The light is hard on the handmade: A mini-gallery of Rauchenbergs looks fragile and somewhat diminished. A monumental red drape by El Anatsui faces the landing created by nexus of the elevator bank, the escalator, and the stairwell leading down to the the storage caves. The piece’s brilliant combination of hard and soft–it sags like fabric, but it’s made of metal–read to me as a commentary both on the theatricality built in to this museum experience (it is a curtain behind the “curtain” of the veil) and on the ambitions the architects may have had for the Broad’s materials (to create the same frozen waves as coral).
The space carved out between the three modes of transportation and their differently-angled holes might be the most interesting place at the Broad: a scudding sky above you, the suggestion of dark eruption below, and buffed concrete floor spreading all around. I wish the Broads and Broad director Joanne Heyler had trusted the architecture more, letting visitors experience the third-floor gallery as the trip to the moon it’s meant to be.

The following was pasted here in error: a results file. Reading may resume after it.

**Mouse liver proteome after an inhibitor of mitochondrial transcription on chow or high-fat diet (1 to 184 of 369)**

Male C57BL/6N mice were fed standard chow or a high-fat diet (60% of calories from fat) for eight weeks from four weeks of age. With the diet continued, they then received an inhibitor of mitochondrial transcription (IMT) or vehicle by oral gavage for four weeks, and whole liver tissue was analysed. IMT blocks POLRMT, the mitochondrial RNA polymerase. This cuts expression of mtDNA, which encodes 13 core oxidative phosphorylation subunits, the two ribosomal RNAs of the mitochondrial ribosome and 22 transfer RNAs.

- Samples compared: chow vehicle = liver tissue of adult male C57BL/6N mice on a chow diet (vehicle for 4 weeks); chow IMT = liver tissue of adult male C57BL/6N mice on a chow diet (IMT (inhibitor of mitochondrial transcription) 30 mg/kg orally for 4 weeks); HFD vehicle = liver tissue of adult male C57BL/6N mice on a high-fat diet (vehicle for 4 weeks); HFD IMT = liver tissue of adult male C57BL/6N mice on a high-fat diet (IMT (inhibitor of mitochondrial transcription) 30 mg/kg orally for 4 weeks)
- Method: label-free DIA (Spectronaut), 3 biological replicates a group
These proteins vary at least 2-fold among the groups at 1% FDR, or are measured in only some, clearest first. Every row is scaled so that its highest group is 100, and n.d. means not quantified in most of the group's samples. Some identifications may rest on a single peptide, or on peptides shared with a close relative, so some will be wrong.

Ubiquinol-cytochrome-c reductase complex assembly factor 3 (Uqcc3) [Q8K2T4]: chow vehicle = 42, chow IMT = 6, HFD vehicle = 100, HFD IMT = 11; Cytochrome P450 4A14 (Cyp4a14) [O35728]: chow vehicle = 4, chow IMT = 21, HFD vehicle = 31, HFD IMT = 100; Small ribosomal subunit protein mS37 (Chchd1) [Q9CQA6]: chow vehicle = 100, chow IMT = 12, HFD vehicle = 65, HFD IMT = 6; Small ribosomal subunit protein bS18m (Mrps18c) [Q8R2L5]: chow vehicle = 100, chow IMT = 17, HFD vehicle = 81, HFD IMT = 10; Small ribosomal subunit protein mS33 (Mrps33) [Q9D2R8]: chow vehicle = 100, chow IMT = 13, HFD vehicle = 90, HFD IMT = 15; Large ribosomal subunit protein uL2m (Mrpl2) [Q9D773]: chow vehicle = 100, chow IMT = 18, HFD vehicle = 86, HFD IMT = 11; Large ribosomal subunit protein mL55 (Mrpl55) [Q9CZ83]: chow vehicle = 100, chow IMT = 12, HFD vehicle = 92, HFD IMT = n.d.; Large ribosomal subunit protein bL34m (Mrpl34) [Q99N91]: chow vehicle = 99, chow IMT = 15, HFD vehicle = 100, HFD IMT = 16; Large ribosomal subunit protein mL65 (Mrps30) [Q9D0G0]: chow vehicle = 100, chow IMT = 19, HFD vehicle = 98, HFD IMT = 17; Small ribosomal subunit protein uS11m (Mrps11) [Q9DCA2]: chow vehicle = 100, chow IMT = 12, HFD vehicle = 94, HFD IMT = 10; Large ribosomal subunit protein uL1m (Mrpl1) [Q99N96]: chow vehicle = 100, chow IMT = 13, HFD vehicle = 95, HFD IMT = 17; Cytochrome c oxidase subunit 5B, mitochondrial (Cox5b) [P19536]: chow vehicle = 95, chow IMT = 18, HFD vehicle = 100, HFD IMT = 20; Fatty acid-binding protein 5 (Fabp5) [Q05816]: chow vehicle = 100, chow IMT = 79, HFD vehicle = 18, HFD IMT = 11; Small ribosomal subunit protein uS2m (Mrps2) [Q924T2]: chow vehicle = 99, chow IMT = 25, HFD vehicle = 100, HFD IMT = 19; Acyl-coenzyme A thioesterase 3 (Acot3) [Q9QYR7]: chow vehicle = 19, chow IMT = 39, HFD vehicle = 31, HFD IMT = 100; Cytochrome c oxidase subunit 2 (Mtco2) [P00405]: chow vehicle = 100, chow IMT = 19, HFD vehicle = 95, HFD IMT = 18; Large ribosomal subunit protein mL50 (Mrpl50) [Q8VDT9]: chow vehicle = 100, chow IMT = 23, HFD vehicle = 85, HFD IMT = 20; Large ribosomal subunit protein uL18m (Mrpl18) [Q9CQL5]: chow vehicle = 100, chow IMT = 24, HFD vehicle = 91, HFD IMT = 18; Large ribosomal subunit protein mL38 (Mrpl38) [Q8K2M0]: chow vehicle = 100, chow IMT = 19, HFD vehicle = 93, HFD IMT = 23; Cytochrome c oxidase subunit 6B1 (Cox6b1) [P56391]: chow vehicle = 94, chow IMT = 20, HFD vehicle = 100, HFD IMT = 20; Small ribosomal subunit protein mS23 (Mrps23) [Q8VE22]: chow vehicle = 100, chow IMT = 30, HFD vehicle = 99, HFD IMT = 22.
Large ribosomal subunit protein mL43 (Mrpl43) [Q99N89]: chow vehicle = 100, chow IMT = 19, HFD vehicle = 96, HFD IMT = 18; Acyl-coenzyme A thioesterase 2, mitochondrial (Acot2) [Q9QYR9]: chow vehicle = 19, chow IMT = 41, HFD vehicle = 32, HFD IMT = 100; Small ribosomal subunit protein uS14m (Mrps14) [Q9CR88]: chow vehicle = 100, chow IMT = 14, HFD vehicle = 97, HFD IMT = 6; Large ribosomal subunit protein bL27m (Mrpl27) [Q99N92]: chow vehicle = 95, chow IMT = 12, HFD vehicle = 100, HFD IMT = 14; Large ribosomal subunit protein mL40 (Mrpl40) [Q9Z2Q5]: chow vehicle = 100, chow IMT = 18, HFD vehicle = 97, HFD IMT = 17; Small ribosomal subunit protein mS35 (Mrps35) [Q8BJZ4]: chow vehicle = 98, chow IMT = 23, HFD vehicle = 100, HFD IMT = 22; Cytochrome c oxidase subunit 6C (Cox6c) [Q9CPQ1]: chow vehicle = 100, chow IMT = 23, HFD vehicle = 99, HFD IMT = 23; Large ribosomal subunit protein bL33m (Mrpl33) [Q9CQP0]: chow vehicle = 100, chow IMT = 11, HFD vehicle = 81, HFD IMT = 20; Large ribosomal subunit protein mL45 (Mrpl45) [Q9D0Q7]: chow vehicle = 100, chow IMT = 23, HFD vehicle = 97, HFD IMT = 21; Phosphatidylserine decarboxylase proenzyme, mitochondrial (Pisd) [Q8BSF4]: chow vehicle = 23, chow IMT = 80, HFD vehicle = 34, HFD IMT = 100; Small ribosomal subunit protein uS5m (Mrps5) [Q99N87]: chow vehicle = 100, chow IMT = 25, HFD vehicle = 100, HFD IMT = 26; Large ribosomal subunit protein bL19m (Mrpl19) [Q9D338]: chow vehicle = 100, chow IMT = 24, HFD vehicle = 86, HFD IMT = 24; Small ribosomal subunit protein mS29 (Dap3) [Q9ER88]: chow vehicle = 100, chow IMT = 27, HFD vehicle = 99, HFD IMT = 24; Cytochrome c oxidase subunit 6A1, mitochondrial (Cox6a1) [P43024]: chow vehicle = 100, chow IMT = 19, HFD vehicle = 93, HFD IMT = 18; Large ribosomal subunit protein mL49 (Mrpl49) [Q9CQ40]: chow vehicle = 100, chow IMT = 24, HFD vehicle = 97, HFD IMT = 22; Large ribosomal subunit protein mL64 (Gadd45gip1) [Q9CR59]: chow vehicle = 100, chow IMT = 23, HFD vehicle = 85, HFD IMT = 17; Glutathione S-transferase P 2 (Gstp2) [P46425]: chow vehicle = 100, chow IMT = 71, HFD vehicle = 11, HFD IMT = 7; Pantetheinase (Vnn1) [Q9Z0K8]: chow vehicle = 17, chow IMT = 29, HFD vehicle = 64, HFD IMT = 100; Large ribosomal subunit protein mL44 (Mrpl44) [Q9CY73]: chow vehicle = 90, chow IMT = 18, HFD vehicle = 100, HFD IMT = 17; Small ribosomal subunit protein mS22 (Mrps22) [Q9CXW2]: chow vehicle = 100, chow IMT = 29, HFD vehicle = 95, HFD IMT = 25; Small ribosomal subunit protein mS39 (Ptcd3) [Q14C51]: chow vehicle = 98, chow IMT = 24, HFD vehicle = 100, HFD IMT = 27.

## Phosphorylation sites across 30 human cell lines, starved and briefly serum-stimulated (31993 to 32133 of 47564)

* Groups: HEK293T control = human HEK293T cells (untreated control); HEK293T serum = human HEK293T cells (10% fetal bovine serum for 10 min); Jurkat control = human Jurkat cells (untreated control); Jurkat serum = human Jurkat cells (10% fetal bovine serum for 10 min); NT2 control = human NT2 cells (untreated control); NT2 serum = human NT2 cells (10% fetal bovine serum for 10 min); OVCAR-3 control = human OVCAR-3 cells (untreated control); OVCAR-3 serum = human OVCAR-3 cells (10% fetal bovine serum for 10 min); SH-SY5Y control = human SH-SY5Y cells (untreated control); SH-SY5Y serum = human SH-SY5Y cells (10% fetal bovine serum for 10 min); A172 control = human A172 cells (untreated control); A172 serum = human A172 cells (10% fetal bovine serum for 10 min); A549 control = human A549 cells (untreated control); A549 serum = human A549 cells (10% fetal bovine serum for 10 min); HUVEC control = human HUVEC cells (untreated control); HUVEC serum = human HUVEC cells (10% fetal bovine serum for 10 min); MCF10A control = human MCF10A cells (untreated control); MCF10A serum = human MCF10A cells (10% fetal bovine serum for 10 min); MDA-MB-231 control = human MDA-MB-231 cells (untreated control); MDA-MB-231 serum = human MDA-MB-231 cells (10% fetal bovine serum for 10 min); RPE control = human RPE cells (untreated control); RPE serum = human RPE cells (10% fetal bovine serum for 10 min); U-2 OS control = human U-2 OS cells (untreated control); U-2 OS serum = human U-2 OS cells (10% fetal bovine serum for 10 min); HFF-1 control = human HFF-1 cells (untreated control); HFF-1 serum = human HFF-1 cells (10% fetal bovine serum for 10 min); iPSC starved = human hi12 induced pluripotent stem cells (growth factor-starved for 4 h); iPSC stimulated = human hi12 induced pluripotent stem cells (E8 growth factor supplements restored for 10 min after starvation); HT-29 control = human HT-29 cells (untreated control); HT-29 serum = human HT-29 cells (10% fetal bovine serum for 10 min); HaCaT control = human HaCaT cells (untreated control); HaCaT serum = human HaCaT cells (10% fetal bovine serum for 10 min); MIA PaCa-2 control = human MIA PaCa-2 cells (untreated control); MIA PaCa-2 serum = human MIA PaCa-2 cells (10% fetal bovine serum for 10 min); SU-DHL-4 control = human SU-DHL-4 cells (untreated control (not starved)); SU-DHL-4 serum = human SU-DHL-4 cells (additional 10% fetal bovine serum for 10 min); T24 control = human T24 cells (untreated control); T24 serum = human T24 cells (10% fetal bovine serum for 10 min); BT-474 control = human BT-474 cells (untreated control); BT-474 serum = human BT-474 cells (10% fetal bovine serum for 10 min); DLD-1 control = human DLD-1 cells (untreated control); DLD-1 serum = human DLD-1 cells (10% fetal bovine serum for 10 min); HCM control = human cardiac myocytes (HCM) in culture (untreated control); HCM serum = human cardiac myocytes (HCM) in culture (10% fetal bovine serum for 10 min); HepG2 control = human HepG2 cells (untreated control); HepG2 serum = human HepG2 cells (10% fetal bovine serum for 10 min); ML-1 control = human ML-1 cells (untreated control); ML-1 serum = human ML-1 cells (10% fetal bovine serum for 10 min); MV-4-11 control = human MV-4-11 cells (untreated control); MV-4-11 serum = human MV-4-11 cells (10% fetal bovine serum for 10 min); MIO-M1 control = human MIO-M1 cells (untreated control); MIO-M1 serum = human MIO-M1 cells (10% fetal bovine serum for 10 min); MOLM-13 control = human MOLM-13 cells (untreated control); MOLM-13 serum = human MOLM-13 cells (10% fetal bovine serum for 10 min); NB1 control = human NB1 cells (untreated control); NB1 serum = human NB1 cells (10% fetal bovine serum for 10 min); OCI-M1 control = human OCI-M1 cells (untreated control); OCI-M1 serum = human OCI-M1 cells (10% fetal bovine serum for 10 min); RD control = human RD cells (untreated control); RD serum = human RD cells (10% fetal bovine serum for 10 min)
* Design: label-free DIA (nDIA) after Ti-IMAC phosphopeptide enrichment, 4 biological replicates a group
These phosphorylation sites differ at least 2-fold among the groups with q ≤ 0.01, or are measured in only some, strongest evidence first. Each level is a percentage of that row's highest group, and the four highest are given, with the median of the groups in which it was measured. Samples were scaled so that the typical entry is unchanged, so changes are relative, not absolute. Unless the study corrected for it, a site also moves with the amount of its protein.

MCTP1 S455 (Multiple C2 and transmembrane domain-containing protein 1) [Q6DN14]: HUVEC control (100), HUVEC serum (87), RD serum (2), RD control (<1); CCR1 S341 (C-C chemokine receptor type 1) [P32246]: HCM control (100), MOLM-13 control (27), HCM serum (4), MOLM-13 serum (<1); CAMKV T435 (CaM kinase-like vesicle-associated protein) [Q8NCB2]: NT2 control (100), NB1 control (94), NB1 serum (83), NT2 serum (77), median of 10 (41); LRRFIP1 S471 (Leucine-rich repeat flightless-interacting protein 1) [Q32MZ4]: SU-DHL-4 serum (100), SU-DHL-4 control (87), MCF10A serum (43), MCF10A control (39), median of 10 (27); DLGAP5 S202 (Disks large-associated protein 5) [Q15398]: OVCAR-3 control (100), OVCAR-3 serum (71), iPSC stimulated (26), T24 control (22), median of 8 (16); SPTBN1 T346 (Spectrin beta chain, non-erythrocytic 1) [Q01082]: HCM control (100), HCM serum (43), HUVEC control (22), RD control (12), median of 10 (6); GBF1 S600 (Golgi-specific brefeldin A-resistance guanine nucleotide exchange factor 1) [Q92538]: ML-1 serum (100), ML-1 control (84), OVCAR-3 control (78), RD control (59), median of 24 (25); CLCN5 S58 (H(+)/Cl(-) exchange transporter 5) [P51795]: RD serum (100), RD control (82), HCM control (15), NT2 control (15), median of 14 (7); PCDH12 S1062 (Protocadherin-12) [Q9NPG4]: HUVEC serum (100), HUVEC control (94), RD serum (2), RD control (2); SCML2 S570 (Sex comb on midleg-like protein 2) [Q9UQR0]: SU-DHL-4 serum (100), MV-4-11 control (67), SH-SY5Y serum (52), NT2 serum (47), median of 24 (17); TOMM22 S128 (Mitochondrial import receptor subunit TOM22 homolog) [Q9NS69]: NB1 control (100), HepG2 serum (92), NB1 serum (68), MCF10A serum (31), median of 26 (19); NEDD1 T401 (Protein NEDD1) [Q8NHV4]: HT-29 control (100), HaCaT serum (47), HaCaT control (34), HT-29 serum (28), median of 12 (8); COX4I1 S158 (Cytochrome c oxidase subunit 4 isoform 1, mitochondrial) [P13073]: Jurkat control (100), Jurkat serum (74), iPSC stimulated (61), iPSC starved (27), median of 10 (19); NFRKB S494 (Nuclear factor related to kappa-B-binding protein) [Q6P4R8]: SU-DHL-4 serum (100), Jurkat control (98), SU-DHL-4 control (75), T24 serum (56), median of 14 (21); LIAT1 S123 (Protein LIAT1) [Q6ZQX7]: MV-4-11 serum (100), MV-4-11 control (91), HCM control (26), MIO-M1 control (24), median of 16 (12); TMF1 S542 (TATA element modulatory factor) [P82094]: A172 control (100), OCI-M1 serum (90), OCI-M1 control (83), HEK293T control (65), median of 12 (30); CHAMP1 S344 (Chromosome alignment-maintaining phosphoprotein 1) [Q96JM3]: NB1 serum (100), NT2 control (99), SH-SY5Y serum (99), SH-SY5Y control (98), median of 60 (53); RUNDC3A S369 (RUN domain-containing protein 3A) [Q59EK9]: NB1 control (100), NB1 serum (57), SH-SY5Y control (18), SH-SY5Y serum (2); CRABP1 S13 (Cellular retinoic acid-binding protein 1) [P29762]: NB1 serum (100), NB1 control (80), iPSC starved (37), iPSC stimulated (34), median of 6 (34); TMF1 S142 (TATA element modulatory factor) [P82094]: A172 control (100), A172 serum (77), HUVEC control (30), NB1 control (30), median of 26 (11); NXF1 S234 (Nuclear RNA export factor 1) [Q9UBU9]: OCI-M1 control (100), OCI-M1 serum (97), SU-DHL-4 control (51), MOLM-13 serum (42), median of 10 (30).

I’d love to see it with no walls and works like those at Dia: Beacon, but that’s not the kind of art the Broads generally collect. Instead, they chopped it up into a warren of little galleries, the better to show more Koons & Co. The collection is filled with celebrity artists and celebrity subjects, but I couldn’t find much reason behind who went where, or why. I prefer the installation of contemporary art in the far more ordinary downstairs galleries, where the works in the first few rooms suggested an urban conversation between an industrial landscape by Thomas Struth, Mark Bradford’s Scorched Earth (2006) and Ed Ruscha’s paired paintings of the Tech-Chem Building (2005).
The Broad is a fascinating museum experience, but one which doesn’t quite achieve the ends of its architects or its patrons. I see its design as a move toward a completely artificial, hands-free architecture, but as a construction culture we are not quite there yet.